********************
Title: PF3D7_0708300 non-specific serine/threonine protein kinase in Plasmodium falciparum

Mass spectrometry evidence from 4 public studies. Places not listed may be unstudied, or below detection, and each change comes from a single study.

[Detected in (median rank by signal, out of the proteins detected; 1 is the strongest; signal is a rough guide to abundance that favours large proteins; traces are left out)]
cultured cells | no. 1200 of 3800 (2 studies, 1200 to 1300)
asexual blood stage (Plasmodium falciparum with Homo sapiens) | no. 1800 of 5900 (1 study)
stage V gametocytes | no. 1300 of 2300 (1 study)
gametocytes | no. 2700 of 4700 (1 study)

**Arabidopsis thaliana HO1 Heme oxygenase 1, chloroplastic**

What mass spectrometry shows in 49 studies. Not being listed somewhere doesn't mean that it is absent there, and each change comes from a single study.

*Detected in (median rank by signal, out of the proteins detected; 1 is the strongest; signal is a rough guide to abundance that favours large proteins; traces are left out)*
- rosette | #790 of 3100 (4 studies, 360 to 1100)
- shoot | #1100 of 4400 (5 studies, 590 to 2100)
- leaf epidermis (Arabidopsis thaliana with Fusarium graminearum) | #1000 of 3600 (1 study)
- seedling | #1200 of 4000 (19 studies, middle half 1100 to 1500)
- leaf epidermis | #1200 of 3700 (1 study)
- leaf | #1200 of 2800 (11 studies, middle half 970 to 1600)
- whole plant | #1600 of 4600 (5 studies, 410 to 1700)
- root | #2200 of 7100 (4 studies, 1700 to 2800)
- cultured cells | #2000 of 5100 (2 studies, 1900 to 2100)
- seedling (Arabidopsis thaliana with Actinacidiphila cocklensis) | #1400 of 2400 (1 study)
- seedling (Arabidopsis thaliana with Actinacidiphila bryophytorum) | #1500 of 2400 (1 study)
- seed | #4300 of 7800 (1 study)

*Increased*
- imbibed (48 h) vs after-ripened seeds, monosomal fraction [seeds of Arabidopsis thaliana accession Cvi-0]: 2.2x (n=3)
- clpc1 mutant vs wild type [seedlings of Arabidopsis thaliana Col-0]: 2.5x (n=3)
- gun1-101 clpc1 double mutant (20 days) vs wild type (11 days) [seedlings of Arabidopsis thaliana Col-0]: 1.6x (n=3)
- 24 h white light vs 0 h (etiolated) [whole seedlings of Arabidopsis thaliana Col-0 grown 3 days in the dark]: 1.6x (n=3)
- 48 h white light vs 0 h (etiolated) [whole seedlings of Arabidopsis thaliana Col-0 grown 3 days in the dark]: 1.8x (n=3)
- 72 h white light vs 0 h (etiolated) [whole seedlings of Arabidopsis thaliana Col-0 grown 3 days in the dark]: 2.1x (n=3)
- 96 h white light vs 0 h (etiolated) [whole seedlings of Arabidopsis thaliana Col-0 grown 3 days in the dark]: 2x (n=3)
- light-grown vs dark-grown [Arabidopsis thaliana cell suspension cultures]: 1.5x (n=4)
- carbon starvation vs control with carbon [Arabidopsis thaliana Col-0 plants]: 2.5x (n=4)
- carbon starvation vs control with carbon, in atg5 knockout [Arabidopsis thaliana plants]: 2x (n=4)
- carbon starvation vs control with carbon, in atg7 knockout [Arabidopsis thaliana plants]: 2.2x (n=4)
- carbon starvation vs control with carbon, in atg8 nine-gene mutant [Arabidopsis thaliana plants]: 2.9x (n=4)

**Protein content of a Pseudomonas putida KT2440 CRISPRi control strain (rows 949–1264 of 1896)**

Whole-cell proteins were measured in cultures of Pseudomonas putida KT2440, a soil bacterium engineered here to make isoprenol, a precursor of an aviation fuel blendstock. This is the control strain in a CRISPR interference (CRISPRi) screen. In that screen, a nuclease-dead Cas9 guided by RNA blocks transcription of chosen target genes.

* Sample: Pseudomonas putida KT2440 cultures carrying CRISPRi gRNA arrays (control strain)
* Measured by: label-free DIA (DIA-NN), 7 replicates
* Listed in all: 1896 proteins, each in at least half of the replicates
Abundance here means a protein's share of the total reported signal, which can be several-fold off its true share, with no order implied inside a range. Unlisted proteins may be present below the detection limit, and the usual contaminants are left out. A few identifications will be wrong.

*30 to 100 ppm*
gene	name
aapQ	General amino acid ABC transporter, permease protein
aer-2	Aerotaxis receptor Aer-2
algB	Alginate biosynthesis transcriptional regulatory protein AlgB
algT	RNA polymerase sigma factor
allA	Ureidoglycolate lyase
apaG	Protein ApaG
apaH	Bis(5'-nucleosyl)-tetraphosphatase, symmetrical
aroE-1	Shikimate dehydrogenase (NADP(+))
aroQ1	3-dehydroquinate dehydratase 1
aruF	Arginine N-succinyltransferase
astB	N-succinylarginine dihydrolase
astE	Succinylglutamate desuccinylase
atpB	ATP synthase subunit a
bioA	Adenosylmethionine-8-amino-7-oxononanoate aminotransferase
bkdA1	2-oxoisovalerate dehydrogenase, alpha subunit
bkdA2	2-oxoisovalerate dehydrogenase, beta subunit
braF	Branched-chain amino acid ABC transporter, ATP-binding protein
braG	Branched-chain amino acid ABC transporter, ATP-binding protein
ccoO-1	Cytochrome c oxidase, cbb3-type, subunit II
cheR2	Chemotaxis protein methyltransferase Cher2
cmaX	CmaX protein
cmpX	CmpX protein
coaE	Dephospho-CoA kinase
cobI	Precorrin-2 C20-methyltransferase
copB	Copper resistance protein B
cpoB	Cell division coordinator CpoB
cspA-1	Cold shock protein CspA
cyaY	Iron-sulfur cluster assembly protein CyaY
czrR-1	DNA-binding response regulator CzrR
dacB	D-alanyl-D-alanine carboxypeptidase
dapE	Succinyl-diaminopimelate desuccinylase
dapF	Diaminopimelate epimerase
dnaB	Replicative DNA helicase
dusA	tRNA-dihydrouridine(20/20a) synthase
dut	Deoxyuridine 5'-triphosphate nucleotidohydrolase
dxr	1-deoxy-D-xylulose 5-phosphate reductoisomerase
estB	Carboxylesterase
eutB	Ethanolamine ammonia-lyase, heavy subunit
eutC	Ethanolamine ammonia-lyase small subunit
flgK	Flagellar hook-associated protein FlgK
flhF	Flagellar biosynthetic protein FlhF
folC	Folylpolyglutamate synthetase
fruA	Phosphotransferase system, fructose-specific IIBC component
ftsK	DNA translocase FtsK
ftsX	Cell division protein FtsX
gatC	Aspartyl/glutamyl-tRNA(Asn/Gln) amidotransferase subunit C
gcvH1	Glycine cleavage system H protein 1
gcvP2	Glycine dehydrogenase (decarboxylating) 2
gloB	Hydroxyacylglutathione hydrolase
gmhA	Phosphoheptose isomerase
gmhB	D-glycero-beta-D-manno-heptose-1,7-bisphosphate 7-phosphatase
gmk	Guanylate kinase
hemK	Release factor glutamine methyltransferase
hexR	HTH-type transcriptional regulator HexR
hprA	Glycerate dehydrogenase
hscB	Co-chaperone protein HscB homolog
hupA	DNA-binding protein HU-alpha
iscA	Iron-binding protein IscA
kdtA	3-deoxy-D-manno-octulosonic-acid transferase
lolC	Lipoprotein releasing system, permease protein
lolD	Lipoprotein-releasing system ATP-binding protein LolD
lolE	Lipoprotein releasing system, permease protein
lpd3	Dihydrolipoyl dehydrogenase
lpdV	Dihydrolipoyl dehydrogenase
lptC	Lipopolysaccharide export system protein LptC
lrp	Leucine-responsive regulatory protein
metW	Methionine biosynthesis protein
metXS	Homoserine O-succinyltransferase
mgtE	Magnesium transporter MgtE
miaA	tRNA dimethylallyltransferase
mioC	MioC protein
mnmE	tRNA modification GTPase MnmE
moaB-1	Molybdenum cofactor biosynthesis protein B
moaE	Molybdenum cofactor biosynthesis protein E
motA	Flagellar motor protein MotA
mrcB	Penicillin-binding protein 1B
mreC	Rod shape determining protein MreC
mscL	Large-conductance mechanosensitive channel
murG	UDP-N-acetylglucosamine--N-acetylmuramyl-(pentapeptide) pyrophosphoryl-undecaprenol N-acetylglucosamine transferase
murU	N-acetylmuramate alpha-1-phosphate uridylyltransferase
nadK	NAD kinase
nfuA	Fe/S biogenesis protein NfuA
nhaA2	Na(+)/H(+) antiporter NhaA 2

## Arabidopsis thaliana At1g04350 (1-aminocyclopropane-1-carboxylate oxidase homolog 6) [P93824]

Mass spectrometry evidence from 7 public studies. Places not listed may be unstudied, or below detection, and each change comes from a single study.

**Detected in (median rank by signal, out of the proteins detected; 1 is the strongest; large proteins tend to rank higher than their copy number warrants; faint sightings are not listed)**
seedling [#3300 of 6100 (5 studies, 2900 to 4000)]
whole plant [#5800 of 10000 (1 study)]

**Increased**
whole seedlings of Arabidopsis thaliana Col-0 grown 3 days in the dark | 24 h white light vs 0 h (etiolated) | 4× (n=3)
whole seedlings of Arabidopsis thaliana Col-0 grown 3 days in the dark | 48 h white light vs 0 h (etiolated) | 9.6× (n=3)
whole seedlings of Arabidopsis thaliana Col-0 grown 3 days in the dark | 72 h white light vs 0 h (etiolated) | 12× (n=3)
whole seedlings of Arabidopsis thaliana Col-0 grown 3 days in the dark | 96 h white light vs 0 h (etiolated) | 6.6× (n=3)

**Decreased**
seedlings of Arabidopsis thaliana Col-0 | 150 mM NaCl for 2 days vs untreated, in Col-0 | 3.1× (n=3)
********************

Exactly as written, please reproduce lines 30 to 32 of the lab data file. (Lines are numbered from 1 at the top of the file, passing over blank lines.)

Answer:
- 96 h white light vs 0 h (etiolated) [whole seedlings of Arabidopsis thaliana Col-0 grown 3 days in the dark]: 2x (n=3)
- light-grown vs dark-grown [Arabidopsis thaliana cell suspension cultures]: 1.5x (n=4)
- carbon starvation vs control with carbon [Arabidopsis thaliana Col-0 plants]: 2.5x (n=4)